2003090703C070212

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					                     MEMORANDUM OF CONSIDERATION


                                   IN THE CASE OF:



              BOARD DATE:    13 NOVEMBER 2003
              DOCKET NUMBER: AR2003090703

       I certify that hereinafter is recorded the record of consideration of the Army
Board for Correction of Military Records in the case of the above-named
individual.

       Mr. Carl W. S. Chun                                  Director
       Mr. Kenneth H. Aucock                                Analyst


 The following members, a quorum, were present:

       Mr. Arthur A. Omartian                               Chairperson
       Mr. Ronald E. Blakely                                Member
       Ms. Eloise C. Prendergast                            Member

        The Board, established pursuant to authority contained in 10 U.S.C.
1552, convened at the call of the Chairperson on the above date. In
accordance with Army Regulation 15-185, the application and the available
military records pertinent to the corrective action requested were reviewed to
determine whether to authorize a formal hearing, recommend that the records
be corrected without a formal hearing, or to deny the application without a
formal hearing if it is determined that insufficient relevant evidence has been
presented to demonstrate the existence of probable material error or injustice.

       The applicant requests correction of military records as stated in the
application to the Board and as restated herein.

       The Board considered the following evidence:

       Exhibit A - Application for correction of military
          records
       Exhibit B - Military Personnel Records (including
               advisory opinion, if any)
ABCMR Memorandum of                                               AR2003090703
Consideration (cont)

APPLICANT REQUESTS: In effect, that he not be required to reimburse the
expenses the government has paid for his tuition under the Health Professions
Scholarship Program (HPSP).

APPLICANT STATES: That he should be responsible for repayment of the
stipend and educational expense money, but not for tuition repayment.

He began medical school on a HPSP, having passed all the physical and mental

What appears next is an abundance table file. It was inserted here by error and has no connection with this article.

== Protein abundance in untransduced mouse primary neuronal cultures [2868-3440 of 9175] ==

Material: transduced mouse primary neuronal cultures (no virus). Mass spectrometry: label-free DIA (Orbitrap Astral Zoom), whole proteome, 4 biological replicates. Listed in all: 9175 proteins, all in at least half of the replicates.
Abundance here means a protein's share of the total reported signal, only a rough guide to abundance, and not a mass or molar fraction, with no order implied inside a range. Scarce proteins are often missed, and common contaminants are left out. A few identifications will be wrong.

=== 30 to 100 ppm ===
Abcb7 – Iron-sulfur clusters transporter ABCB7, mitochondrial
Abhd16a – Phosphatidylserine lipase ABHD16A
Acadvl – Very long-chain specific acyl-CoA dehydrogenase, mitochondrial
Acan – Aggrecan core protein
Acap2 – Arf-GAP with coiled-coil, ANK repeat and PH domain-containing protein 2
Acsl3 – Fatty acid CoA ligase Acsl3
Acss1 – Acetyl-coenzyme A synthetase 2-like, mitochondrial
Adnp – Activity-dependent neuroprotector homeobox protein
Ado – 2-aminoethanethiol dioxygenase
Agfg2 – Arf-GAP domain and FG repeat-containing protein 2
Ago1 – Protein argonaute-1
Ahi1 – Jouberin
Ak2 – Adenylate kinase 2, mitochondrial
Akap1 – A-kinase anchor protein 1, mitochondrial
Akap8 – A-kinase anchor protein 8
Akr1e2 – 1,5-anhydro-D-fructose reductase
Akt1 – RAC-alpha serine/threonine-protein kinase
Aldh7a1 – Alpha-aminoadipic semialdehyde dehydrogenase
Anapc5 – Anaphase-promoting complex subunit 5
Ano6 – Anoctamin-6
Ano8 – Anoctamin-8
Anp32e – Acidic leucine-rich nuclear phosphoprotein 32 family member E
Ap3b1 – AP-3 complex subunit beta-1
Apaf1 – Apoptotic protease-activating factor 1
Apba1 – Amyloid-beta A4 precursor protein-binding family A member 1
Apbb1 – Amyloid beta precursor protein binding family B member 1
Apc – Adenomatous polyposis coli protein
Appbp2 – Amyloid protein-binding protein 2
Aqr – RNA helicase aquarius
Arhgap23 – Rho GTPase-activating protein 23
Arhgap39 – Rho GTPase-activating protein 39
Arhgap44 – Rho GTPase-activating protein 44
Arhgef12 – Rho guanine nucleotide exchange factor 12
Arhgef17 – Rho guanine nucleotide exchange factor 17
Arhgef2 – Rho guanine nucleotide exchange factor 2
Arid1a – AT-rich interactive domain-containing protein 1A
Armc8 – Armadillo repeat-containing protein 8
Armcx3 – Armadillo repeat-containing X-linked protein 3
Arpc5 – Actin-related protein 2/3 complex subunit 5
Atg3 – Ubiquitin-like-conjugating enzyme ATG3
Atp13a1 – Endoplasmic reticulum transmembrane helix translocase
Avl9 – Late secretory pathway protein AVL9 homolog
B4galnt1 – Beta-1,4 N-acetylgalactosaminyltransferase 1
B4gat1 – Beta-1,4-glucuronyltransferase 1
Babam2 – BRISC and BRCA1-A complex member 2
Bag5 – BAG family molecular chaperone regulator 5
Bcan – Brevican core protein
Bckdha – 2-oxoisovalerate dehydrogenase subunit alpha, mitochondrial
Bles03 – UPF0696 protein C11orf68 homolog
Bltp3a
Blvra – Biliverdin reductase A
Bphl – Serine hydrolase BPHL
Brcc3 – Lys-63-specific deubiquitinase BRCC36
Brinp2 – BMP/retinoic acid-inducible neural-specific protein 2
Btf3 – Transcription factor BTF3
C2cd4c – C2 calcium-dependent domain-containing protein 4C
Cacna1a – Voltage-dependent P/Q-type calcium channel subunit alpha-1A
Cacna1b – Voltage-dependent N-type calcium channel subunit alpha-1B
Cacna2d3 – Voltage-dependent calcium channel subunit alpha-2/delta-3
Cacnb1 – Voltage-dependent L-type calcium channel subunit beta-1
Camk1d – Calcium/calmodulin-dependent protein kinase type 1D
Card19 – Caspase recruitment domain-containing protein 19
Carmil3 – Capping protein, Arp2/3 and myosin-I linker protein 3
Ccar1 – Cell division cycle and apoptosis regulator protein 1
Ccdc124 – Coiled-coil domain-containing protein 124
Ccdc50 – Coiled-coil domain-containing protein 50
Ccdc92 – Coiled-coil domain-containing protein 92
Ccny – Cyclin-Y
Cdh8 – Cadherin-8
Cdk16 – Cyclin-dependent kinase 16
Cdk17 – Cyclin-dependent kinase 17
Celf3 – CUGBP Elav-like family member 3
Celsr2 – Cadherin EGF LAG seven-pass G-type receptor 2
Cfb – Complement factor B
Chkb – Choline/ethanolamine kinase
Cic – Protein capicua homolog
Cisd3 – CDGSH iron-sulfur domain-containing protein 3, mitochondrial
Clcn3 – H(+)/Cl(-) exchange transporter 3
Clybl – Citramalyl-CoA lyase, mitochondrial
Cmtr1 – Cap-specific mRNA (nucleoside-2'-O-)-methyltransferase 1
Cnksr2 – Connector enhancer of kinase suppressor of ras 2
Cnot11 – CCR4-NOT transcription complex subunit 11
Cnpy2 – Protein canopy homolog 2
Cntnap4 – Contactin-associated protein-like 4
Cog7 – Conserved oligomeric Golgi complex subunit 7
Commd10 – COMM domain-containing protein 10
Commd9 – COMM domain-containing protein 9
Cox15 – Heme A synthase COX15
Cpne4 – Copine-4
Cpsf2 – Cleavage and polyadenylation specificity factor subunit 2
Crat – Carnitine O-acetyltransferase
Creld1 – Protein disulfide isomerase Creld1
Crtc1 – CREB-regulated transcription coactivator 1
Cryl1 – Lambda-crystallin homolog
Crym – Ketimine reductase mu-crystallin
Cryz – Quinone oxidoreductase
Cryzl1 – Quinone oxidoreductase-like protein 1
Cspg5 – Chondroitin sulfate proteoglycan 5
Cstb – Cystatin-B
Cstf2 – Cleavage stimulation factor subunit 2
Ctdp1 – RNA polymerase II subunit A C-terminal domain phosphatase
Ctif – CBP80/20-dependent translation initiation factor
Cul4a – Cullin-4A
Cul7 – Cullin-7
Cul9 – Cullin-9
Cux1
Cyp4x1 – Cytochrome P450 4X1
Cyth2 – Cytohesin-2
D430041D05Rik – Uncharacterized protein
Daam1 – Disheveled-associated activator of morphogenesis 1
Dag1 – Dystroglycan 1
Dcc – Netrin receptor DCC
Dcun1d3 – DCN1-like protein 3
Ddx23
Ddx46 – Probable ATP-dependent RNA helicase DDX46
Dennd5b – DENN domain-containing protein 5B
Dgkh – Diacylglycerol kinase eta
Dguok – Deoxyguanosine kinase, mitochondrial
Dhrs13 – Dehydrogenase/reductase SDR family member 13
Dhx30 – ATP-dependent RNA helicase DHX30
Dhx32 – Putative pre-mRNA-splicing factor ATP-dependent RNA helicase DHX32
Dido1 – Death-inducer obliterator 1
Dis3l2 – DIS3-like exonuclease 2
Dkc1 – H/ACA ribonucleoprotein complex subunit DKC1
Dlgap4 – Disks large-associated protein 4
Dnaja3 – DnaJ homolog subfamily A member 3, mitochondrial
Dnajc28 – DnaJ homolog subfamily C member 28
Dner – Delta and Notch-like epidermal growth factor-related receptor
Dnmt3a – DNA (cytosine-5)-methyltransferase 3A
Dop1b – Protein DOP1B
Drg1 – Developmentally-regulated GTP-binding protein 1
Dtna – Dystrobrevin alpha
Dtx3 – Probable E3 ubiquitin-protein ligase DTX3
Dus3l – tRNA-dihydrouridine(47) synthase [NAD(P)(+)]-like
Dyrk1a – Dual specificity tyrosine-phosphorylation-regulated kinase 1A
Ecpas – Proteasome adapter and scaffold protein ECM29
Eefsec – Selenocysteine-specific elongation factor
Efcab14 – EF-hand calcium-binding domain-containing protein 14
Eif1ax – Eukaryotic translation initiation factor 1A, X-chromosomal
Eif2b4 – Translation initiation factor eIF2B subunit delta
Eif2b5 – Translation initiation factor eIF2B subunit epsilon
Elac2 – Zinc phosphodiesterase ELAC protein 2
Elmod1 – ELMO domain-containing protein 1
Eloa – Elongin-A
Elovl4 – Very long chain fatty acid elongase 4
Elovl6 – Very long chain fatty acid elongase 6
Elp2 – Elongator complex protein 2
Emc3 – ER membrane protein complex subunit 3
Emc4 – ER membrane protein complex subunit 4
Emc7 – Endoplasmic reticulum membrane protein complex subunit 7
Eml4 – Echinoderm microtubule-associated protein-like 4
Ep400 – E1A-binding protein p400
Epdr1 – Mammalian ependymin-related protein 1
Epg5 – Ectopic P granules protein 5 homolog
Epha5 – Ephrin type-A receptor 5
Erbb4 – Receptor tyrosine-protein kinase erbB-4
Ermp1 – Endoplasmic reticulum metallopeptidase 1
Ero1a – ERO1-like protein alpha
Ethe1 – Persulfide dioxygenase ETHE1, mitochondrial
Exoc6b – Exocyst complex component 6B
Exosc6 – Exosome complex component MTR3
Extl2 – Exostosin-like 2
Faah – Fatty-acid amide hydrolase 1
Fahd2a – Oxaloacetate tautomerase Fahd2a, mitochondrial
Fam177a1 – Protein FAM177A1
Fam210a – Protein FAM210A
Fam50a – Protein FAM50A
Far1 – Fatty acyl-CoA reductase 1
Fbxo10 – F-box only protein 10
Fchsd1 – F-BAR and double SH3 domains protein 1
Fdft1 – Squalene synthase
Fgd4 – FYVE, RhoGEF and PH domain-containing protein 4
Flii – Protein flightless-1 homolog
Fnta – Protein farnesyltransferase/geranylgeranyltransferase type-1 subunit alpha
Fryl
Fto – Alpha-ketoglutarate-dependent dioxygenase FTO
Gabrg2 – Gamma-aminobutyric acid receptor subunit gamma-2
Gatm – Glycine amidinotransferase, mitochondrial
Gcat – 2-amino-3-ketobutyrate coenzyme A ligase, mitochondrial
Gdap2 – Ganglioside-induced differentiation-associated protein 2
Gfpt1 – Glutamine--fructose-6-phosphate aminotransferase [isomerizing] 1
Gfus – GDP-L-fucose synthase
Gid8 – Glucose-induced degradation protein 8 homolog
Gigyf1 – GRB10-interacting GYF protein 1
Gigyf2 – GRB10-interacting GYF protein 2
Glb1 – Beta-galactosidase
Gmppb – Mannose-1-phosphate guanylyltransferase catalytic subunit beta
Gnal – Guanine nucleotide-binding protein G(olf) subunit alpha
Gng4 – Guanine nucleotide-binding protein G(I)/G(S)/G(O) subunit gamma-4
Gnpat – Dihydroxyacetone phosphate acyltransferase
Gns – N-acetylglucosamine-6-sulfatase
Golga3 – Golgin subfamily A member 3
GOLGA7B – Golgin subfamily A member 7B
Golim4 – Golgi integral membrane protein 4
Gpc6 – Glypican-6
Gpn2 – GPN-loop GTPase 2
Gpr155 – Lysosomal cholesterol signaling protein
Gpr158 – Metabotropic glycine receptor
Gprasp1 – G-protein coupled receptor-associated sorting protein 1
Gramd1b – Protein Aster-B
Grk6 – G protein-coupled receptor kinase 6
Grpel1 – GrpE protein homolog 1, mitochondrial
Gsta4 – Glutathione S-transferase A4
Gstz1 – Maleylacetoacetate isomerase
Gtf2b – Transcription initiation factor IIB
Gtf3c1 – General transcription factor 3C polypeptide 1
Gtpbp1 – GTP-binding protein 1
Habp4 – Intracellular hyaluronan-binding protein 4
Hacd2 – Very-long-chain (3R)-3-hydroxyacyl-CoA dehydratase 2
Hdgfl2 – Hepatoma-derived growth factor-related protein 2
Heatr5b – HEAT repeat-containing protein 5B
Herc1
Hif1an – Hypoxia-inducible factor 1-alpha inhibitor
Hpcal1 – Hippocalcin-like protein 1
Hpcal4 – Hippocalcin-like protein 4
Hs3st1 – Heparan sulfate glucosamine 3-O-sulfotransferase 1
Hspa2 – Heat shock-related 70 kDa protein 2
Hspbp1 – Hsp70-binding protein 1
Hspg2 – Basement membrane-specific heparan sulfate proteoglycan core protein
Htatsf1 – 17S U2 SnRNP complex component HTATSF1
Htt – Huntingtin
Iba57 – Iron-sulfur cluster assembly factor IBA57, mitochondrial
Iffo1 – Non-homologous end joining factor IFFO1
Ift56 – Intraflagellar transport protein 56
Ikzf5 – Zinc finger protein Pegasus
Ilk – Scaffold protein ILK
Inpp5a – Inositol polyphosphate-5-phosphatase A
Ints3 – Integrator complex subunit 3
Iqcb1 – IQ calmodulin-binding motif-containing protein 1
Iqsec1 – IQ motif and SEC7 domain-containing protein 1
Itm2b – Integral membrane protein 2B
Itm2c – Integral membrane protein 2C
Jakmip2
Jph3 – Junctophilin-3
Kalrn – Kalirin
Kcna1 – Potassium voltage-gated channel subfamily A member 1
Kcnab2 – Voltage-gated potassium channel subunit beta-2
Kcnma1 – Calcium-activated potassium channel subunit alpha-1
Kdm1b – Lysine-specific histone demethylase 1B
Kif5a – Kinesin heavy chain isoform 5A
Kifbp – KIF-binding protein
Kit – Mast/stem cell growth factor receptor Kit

examinations. During his second year of medical school he began having
difficulties with repetitious thoughts and behaviors that became debilitating to his
daily work. He sought the help of a psychiatrist and was diagnosed with
obsessive-compulsive disorder and started on a series of medications. He is
currently taking a medicine called Zoloft, which helps him to a certain extent.

Nearing the end of his second year of school, he was rushed to the Tulane
emergency room for what was ultimately diagnosed as a panic attack. All tests
were run and were negative, and he was told to follow up with his psychiatrist.
He has continued to suffer from these attacks in different degrees of severity.
His life was changed significantly because of those attacks.

He was disenrolled from the HPSP on 5 November 2001 for the above reasons
and was honorably discharged on 18 October 2002. He is no longer in the HPSP
because of a medical condition he acquired two years into the program. His
psychological impairments are equally as debilitating, if not more so. He will
have to deal with and continue to grapple with his problems as he pursues his
career and a normal life.

The bill he has been sent is unjust. The bill and its exorbitant penalty and
administrative fees are punishment for his having a psychological condition that
rendered him incapable of military duty.

He provides a copy of his emergency department record and his discharge
summary from DePaul – Tulane Behavioral Health Center.

EVIDENCE OF RECORD: The applicant's military records show:

On 2 September 1999 orders were published reassigning the applicant to the
Army Reserve Control Group (Officer Active Duty Obligor) effective 1 June 1999
because of his acceptance of an appointment in the Army Reserve.

An emergency room note from Tulane University Hospital and Clinics, shows that
the applicant was examined on 14 May 2001, complaining of light-headedness,
nausea, and sweating. The note revealed that his past medical history included
attention deficit disorder, and obsessive-compulsive disorder, and that he was
taking Adderall and Zoloft. Various tests were conducted, with no abnormalities
                                         2
ABCMR Memorandum of                                               AR2003090703
Consideration (cont)

indicated. His case was discussed with a psychiatrist, who recommended that
the applicant call outpatient for referral for a probable panic attack. He was
diagnosed as having an anxiety attack. His condition was good. A psychiatric
admission history shows that he was a second year medical student on a military
scholarship – currently withdrawing.

A 14 May 2001 psychiatric consultation shows that the applicant was diagnosed
as having a panic attack, possible drug interaction. The examining physician
recommended that the applicant discontinue using Zoloft, and to use only 1/2 of
the usual dose of Adderall.

A discharge summary from DePaul – Tulane Behavioral Health Center, dated